A Journey Across Metaphors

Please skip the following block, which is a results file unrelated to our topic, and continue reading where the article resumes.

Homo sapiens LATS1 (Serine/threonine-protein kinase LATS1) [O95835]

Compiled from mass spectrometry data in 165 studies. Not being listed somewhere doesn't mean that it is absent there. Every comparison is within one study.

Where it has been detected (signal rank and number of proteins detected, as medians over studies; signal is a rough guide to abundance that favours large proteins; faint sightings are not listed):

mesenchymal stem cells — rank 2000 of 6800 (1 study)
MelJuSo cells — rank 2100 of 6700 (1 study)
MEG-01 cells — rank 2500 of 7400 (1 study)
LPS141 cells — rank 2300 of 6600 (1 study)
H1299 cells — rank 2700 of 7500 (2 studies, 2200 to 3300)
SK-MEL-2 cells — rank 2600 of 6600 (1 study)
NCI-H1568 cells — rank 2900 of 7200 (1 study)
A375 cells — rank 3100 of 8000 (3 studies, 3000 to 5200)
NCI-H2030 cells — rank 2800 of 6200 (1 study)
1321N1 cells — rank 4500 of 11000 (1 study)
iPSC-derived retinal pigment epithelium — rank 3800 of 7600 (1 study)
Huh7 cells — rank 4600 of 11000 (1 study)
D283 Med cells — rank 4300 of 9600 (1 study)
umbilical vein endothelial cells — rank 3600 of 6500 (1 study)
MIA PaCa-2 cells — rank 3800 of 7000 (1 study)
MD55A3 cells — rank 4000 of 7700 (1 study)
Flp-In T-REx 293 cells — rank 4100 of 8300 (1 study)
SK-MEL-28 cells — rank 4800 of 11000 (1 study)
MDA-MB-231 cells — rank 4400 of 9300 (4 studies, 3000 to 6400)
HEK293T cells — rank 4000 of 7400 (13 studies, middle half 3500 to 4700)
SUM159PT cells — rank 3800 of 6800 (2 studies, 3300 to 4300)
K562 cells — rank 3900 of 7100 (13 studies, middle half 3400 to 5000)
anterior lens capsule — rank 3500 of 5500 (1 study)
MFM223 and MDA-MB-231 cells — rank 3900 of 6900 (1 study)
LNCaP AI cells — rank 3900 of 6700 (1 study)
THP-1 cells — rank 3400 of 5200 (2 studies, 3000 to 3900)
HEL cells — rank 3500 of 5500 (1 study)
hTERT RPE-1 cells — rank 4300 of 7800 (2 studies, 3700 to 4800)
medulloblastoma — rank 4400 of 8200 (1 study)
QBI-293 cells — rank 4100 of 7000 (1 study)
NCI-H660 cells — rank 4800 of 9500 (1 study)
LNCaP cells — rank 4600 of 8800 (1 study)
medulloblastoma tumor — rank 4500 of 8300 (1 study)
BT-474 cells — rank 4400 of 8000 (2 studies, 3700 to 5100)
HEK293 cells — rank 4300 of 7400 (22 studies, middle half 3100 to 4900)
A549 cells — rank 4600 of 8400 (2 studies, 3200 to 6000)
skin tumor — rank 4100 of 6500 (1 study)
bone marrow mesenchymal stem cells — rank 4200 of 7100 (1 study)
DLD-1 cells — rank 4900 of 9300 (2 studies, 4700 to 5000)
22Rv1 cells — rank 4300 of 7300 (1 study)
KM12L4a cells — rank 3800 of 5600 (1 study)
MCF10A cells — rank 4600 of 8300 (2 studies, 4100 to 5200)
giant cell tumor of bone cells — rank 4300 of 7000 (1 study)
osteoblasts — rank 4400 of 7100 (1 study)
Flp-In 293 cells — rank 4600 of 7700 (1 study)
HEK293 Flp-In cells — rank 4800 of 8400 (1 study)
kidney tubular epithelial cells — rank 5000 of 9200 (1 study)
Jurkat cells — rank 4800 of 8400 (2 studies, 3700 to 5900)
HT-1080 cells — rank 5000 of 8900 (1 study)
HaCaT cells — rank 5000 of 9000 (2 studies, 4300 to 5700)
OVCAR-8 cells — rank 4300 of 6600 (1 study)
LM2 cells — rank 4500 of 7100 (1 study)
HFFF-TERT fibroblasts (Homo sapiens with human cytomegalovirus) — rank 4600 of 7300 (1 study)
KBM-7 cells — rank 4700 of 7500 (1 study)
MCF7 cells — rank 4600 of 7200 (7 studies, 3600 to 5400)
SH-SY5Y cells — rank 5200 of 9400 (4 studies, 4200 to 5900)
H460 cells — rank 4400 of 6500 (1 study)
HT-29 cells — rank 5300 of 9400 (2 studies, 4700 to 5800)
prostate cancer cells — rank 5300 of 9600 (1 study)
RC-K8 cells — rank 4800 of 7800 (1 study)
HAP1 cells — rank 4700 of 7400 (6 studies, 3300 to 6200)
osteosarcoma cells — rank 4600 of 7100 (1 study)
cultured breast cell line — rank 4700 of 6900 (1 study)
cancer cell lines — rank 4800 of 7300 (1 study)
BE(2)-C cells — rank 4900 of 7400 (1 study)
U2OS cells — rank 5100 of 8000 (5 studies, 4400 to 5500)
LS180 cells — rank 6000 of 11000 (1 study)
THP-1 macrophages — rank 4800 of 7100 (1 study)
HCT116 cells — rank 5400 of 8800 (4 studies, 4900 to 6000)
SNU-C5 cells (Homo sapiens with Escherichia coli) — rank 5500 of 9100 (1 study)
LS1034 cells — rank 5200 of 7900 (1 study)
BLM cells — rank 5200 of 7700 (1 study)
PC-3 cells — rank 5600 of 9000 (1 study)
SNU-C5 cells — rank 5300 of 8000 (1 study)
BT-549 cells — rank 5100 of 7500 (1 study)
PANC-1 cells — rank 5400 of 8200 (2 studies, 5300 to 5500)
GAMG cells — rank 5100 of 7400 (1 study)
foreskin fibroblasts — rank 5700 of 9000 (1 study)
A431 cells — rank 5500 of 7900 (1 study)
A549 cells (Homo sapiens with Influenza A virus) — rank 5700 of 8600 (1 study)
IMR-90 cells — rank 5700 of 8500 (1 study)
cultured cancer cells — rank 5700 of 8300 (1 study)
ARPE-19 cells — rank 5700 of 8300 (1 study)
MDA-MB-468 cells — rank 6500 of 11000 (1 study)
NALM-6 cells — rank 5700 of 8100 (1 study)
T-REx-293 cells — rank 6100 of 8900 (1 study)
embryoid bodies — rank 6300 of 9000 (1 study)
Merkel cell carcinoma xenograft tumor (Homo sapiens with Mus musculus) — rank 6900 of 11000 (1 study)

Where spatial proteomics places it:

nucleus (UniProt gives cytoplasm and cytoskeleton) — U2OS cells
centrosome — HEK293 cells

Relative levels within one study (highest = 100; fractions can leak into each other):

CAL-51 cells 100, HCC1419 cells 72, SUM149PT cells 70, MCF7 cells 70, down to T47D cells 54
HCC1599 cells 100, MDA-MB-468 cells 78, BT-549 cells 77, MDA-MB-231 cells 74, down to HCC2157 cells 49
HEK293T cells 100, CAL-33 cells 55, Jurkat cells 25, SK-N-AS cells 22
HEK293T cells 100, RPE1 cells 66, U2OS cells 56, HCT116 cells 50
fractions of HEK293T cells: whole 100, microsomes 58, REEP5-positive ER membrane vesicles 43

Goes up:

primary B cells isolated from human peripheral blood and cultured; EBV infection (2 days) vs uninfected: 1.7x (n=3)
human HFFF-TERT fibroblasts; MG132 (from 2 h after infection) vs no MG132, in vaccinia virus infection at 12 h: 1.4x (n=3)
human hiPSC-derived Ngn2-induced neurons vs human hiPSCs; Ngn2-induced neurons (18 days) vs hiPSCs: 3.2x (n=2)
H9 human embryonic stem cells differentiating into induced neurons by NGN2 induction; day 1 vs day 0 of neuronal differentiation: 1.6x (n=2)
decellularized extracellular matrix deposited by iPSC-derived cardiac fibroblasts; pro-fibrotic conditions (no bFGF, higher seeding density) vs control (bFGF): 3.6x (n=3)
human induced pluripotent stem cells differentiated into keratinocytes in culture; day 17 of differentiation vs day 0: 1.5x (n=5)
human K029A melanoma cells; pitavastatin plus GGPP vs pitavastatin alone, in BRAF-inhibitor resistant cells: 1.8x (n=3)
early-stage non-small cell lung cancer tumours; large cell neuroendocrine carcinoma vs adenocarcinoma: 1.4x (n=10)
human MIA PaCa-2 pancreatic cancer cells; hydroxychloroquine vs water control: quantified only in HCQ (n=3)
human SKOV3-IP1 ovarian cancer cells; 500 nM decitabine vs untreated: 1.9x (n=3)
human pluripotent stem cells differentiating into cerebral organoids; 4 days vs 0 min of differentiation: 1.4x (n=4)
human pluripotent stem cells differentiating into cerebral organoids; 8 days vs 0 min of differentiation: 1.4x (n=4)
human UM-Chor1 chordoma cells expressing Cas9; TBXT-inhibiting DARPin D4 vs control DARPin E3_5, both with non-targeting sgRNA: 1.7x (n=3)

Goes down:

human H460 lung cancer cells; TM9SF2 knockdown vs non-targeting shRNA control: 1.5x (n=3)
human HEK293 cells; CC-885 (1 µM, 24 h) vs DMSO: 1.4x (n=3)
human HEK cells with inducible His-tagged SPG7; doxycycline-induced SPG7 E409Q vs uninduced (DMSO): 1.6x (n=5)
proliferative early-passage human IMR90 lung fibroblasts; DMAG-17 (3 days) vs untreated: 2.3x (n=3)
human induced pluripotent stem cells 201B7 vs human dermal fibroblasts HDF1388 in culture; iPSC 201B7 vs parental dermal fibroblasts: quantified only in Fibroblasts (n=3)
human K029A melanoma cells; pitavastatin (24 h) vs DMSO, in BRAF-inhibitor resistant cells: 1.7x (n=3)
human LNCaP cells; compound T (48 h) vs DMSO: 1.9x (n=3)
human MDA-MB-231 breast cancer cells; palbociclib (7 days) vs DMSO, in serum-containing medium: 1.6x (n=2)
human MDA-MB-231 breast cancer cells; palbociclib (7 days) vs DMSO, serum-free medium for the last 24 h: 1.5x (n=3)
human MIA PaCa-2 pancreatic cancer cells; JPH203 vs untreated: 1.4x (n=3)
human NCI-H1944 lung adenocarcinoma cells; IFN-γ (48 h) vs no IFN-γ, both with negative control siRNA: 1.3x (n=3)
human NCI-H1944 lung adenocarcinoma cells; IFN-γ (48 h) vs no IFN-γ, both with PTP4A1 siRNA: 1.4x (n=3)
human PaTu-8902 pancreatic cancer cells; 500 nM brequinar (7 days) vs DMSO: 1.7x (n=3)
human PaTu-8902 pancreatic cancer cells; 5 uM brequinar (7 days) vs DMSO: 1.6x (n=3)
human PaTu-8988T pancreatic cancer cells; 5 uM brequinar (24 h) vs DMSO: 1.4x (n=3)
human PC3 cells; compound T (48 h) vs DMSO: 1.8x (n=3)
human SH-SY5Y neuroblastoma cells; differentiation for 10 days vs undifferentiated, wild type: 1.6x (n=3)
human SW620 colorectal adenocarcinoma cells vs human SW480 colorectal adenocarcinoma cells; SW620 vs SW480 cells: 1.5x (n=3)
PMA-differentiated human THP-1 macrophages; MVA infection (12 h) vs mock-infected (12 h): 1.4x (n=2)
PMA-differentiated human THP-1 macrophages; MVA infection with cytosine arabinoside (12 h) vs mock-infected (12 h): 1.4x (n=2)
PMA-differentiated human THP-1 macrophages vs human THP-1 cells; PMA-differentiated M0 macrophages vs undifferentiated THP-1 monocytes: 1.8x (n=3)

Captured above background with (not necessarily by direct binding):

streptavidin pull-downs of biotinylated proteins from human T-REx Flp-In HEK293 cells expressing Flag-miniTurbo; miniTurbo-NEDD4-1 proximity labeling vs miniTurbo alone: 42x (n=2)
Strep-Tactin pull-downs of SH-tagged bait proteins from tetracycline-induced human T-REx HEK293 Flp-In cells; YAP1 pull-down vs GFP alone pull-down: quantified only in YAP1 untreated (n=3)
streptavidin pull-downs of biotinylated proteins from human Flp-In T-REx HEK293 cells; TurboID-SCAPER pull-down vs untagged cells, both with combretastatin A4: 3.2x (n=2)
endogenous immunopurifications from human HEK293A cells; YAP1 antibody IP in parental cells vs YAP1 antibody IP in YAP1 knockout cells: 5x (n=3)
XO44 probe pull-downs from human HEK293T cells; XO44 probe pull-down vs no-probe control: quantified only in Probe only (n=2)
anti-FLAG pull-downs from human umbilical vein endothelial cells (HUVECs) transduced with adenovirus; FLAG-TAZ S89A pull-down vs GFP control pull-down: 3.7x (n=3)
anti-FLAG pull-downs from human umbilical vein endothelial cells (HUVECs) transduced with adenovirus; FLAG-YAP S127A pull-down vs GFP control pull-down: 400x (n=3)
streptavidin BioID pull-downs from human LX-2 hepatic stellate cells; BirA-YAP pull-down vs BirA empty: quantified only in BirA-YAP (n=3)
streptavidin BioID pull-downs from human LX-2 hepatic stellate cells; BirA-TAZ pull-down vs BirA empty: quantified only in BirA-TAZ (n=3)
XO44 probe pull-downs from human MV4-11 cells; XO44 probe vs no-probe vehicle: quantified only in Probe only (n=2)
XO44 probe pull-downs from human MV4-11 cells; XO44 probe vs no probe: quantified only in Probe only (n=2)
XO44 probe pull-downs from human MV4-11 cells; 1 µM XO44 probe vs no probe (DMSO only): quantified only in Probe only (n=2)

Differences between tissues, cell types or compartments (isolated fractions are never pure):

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A Journey across Metaphors In a TED Talk the speaker James Geary has claimed that “metaphorical thinking is essential to how we understand ourselves and others, how we communicate, learn, discover and invent.” It can be argued that whenever we deal with ideas, emotions, feelings and thoughts, we inevitably resort to metaphor as a resource to conceptualise those abstract or complex ideas through association with simpler, tangible objects. Lakoff states in Metaphors We Live By that “metaphorical expressions in our language are tied to metaphorical concepts in a systematic way.” In other words, that metaphors form semantic networks which are deemed to constitute a coherent whole, so when analysed collectively, they suggest the existence of an underlying system. This can be exemplified by a set of metaphors connected to travel experiences, especially sailing and flying, which make reference to success, failure, uncertainty or mental states and have been selected to prove how Lakoff’s point can be applied to Argentinian culture. Firstly, metaphors related to flying can connote mental and emotional states. Throughout the 20th century, planes became a frequent means of transport within our society, and as a consequence, they were integrated in our everyday language. In particular, the concept of flying is associated with the idea of being inattentive or absent-minded, and this is clearly depicted in expressions such as estar volando or estar en las nubes. In addition, other metaphors applied to informal contexts and related to distraction are aterrizar or caer a la tierra, which mean that the interlocutor should realise what the truth is about something as soon as possible. In terms of orientational metaphors, the idea of being earth-bound or being rational, that is to say, “down” is here conceptualised as good and “up” as bad. Moreover, there are other metaphors such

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